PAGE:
Houseshare fibs: The lies people tell their housemates

Looking for a place to live is usually a stressful experience, especially when you’re trying to find a houseshare with great people – you want them to like you, you want to like them and the house needs to tick a few boxes too. With this kind of pressure, often combined with a looming move date, we wouldn’t judge you if you told the odd white lie to help you secure your dream houseshare.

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We asked SpareRoom users what lies they’ve told their housemates. The most common fibs were about house clutter:

29% of housemates lie about being neat and tidy

28% say their easy going when it comes to clutter when really they aren’t

Some sneaky housemates lie about house etiquette, denying habits like hogging the bathroom or leaving dirty dishes lying around. Beware of the housemate who ‘never take long showers in the morning’ – 11% have lied about this – and watch out for the 11% who claim is wasn’t them who finished the last of the milk.

The sociable housemates tell the odd lie about being party animals with 10% saying they’re considerate when coming home from the pub and 5% saying they never have house parties despite the house being known locally as the go-to after party venue.

Our advice to anyone looking for new housemates is to be yourselves – you’ll have more luck finding like-minded people to live with if you’re open and honest about your lifestyle and hobbies. After all, home is a place you go to relax and be yourself, not the person your housemates want you to be.

What tall stories have you told to secure a flatshare or encourage a potential housemate to move in with you? Was it worth it or did you end up trying to be someone you’re not?

World’s biggest houseshare is forming in London

Some of us live on our own, some have family to share with and some live with friends. Some, however, find themselves in a position where they can’t have a house to themselves and don’t have enough friends to share with so they have to seek new housemates – often people they wouldn’t have chosen to share with otherwise. Enter David Cameron, desperate to fill the House of Commons with enough new friends to be able to take charge.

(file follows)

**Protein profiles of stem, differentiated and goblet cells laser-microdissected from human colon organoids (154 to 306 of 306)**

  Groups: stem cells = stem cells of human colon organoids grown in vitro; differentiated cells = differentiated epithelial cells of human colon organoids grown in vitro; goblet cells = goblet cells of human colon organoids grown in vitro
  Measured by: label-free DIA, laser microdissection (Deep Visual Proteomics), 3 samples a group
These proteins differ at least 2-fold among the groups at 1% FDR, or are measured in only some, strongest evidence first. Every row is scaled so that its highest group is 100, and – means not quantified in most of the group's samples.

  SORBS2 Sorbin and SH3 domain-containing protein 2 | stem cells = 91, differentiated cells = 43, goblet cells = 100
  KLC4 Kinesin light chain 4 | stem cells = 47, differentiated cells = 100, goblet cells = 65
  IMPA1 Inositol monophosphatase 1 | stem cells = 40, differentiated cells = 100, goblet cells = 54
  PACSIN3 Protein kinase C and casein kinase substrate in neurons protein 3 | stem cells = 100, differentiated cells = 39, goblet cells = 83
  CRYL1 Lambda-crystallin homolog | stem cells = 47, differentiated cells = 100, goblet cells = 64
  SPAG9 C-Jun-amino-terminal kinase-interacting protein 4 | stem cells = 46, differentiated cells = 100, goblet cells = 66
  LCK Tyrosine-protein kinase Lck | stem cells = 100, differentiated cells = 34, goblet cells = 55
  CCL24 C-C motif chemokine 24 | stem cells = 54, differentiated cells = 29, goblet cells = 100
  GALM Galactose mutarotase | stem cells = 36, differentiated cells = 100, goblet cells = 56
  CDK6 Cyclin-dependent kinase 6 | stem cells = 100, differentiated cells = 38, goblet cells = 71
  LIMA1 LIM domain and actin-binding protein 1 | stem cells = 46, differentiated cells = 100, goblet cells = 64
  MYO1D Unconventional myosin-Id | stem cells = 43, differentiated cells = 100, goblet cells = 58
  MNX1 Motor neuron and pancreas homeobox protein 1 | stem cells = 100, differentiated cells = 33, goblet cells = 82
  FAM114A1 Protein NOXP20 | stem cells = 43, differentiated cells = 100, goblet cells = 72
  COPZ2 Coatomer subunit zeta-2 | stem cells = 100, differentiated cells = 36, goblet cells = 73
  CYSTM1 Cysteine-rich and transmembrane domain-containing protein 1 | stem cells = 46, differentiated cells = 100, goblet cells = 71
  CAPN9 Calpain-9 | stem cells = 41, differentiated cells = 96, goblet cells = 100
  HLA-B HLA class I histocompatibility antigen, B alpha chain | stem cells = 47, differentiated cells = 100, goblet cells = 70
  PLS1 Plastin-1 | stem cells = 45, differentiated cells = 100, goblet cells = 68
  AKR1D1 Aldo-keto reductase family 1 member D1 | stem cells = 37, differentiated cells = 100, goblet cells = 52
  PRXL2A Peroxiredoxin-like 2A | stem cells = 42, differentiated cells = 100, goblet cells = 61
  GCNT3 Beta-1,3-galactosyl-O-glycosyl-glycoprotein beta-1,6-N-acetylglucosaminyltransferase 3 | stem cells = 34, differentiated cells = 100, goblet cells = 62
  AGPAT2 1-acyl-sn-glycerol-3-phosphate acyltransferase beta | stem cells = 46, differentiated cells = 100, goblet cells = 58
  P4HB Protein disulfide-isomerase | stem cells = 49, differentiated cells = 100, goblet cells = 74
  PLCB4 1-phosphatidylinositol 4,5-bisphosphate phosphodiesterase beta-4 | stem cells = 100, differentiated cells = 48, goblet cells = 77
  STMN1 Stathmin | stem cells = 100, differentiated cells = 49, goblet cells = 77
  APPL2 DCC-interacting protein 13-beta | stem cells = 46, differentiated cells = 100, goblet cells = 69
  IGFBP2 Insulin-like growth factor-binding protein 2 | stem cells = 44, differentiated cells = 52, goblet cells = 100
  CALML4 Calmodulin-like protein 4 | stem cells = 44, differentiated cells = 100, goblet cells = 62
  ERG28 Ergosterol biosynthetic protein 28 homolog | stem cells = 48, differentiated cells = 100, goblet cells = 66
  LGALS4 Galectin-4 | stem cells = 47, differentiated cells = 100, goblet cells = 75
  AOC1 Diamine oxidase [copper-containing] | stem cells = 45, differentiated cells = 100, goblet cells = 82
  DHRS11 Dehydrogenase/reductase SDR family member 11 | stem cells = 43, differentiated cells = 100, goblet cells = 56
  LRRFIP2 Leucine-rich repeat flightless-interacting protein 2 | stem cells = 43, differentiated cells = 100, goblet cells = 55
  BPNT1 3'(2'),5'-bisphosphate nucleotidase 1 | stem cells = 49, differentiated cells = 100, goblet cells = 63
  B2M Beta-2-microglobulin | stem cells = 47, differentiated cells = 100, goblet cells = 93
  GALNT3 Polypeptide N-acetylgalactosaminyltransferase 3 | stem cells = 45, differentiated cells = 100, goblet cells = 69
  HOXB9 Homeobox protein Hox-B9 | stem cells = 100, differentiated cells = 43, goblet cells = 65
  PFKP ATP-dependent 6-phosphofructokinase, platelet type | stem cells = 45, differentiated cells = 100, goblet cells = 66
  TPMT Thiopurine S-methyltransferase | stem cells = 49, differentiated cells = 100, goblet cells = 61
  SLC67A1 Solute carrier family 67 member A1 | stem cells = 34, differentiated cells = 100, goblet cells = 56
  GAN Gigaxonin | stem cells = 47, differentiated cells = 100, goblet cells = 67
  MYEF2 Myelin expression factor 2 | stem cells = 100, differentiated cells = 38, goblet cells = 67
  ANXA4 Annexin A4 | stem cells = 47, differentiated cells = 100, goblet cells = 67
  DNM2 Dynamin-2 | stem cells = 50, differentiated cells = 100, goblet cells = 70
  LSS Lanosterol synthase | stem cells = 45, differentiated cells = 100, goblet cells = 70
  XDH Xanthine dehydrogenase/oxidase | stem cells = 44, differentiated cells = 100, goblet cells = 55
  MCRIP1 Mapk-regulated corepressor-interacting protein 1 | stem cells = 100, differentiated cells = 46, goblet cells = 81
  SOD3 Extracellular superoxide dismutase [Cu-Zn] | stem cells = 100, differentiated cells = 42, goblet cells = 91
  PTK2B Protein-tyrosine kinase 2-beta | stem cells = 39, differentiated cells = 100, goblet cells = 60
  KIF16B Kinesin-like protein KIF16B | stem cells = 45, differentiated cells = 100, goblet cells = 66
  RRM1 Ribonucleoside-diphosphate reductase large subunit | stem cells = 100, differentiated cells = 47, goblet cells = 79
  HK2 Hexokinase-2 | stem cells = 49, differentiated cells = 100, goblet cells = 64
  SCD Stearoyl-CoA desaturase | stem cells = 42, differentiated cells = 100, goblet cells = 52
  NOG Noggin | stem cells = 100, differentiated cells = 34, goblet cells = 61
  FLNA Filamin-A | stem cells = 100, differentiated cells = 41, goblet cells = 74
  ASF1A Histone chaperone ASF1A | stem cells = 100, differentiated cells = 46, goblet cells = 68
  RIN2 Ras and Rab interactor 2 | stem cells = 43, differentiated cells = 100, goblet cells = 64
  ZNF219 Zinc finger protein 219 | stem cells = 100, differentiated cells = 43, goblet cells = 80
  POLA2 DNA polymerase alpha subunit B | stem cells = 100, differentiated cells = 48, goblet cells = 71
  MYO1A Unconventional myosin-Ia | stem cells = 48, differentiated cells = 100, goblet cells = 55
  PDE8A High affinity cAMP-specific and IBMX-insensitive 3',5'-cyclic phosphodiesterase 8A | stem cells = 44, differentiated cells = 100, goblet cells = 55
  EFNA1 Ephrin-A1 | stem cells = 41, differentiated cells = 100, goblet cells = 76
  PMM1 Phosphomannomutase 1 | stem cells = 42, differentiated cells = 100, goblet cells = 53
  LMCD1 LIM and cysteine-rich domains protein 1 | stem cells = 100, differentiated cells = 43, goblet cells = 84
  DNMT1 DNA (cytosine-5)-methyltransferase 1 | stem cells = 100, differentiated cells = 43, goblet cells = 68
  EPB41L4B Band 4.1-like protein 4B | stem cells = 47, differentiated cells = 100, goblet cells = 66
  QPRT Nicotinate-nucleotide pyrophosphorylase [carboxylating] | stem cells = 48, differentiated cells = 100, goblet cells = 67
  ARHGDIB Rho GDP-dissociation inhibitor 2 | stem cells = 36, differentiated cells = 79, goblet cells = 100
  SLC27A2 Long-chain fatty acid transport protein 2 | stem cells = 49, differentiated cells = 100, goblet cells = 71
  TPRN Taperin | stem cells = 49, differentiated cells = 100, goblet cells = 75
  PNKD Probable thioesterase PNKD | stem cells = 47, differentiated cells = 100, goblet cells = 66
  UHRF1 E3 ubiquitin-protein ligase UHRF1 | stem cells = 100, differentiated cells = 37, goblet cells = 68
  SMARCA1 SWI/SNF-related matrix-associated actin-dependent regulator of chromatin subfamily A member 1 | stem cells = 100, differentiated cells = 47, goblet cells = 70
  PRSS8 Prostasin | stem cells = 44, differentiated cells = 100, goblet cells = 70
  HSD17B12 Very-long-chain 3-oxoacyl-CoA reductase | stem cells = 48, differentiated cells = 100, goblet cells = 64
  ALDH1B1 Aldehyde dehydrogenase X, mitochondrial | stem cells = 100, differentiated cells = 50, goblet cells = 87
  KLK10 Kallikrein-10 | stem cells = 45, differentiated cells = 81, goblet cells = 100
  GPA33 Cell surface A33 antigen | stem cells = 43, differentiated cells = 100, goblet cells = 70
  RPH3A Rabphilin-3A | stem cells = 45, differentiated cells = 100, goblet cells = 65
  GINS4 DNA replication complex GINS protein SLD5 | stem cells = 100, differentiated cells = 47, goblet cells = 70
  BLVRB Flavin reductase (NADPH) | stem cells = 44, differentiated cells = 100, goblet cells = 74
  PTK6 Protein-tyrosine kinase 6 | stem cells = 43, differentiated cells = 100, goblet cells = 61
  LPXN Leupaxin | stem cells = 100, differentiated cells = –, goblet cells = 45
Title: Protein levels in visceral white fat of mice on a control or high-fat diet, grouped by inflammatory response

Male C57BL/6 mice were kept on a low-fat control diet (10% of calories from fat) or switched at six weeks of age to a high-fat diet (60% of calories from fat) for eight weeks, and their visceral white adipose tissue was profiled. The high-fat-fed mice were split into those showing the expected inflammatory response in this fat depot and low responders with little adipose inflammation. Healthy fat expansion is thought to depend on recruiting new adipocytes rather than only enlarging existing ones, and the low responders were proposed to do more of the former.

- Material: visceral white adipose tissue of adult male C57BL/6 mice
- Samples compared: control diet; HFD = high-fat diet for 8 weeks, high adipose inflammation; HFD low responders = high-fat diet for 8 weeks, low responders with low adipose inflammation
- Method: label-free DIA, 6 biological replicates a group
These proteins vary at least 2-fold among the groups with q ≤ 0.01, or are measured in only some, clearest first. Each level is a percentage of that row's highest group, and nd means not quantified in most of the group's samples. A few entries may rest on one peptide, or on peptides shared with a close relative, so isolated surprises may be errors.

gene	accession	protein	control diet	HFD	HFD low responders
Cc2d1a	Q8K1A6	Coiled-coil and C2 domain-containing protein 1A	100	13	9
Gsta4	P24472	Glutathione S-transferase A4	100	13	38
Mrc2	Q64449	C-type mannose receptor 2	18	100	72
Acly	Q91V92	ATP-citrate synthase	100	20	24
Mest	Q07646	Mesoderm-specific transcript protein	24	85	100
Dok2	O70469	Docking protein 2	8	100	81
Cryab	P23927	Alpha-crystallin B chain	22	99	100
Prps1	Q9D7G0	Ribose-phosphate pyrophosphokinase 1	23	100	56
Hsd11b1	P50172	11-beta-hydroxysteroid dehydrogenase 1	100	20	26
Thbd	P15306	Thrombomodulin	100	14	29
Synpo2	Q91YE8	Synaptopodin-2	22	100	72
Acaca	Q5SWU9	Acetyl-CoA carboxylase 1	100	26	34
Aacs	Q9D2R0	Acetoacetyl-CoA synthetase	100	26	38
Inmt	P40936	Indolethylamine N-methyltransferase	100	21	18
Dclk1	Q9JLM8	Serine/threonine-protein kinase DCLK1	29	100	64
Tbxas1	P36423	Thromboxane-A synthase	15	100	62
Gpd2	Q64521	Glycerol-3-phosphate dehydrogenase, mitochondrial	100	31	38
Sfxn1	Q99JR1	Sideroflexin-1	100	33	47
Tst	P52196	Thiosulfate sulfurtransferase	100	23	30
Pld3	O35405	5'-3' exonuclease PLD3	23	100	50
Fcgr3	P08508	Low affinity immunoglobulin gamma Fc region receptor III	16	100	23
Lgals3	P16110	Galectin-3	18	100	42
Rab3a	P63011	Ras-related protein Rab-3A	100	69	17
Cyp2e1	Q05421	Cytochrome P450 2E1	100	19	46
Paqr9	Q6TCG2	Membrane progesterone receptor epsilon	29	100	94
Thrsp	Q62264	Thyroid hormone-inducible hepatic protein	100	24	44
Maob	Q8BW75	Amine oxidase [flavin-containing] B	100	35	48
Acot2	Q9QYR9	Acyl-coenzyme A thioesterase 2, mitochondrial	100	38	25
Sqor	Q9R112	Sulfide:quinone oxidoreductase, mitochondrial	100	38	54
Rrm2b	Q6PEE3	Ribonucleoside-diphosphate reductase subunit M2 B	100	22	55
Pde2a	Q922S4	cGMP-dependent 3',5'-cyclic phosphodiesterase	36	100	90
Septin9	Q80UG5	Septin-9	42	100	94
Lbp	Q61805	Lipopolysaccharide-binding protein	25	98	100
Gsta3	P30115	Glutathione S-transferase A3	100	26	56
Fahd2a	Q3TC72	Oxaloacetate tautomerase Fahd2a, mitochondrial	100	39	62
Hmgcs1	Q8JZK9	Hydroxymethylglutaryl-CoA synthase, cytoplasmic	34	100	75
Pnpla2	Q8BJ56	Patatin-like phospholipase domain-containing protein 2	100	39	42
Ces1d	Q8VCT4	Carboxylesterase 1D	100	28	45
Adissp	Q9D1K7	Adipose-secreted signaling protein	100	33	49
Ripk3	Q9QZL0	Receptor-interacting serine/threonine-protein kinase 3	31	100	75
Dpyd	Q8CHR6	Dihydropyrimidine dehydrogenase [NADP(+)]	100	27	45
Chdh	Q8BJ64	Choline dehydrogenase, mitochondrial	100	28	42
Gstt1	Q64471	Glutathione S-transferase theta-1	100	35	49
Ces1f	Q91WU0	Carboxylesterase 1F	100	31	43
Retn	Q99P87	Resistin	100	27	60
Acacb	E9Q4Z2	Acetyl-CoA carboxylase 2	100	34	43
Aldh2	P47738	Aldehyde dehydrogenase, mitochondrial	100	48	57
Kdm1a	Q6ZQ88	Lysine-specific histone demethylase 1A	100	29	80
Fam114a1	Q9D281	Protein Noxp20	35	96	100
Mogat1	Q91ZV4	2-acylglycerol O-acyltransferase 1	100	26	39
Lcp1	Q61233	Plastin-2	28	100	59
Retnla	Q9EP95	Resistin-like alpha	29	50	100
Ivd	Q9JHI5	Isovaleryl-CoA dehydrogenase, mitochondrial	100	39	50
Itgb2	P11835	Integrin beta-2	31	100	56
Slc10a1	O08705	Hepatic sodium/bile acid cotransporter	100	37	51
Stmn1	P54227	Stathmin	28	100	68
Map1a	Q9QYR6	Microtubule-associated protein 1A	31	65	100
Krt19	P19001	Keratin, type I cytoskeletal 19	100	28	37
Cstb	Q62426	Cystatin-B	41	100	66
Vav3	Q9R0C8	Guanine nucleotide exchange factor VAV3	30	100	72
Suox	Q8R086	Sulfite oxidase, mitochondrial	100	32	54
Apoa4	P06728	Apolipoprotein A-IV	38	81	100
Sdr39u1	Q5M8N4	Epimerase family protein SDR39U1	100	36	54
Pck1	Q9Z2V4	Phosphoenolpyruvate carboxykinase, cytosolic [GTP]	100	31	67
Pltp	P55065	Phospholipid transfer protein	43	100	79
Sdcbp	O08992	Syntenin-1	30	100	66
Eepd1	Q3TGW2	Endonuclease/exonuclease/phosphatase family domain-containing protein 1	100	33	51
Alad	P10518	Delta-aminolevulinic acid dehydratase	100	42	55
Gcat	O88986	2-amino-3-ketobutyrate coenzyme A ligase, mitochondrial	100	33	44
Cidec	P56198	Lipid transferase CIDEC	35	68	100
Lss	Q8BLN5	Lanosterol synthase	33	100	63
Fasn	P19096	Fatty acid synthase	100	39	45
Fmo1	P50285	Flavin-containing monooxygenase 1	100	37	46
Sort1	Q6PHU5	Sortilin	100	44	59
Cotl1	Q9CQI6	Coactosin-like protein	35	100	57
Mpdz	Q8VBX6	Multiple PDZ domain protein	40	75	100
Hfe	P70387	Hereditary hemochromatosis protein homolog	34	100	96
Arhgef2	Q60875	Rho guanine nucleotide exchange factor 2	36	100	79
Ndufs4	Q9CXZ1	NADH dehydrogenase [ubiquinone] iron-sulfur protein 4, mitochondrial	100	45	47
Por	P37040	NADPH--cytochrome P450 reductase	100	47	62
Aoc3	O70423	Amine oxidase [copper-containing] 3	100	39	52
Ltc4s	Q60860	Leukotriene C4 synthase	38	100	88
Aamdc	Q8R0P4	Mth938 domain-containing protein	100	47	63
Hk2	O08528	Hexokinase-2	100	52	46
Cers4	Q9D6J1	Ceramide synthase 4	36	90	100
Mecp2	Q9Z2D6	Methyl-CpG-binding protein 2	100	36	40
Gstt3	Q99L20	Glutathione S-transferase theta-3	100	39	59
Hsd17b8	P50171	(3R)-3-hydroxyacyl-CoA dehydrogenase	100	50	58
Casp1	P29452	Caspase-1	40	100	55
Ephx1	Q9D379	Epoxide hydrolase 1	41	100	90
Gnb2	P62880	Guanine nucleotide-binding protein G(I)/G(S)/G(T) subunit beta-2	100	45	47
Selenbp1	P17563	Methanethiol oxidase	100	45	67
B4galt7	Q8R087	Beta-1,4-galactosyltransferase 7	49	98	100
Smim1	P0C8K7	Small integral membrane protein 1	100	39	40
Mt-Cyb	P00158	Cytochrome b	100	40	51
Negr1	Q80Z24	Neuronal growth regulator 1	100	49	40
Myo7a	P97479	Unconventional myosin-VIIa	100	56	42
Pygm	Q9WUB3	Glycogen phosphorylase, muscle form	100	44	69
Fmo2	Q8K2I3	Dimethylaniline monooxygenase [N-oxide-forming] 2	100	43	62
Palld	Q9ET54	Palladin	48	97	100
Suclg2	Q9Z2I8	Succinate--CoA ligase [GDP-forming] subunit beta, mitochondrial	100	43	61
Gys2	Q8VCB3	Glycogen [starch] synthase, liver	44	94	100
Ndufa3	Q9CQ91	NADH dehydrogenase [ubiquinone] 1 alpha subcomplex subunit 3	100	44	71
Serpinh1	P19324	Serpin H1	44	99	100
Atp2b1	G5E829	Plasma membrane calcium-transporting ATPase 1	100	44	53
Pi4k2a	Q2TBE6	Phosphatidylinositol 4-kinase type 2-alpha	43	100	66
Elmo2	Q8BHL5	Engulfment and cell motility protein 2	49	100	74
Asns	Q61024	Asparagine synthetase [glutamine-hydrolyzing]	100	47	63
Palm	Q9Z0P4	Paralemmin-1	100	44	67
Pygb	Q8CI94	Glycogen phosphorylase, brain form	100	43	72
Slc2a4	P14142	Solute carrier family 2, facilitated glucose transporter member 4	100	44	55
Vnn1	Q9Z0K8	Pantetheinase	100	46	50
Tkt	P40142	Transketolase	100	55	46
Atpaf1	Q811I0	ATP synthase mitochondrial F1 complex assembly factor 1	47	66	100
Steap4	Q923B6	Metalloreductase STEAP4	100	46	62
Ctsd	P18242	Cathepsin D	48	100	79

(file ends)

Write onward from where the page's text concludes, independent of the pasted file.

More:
OK, that’s a fairly glib intro but the point is this – for the UK to have a stable and secure government over the next four years the main political parties will have to learn to work together and decide on some house rules. If not, we could see a long period of squabbling over whose turn it is to buy the toilet roll with very little real governing being done.

As with any form of share the parties will have to carve out a balance between themselves and strange and unexpected alliances may start to form. Suddenly, the calm, quiet person in the middle of the argument who isn’t fighting either extreme becomes hugely important as a mediator and is in a position of power over the other two who want to secure their support. Step forward Nick Clegg. If the Lib Dems play their cards right they could secure the electoral reform they’ve been seeking for years, setting themselves up well for the next election. Last night may have been a disappointment for them but it may just prove to be the stepping stone to the 3 party race they want to see in future .

With many existing house shares that involve new housemates moving in there’s a danger of the biggest room going to whoever was there first – step forward (or step down) Gordon Brown. It’ll be interesting to see how the Prime Minister (he is still PM for now) approaches the situation and what he’s prepared to give away to the Lib Dems in order to try and hang onto power. If he’s forced to step down then the others (and the rest of us) could find themselves with a new housemate nobody chose to live with, let alone be governed by.

Whatever happens over the next days and weeks let’s hope the country emerges with a government ready to steer us out of financial difficulty and address the serious problems faced by the housing market in the UK. With a serious shortage of housing something needs to happen to help homeowners who want to rent out a room and clear up the confusion surrounding the HMO situation for landlords (although I think a house with 650 in it is an HMO in anyone’s book).

At least if they’re all sharing it’ll cut down on expenses.

Matt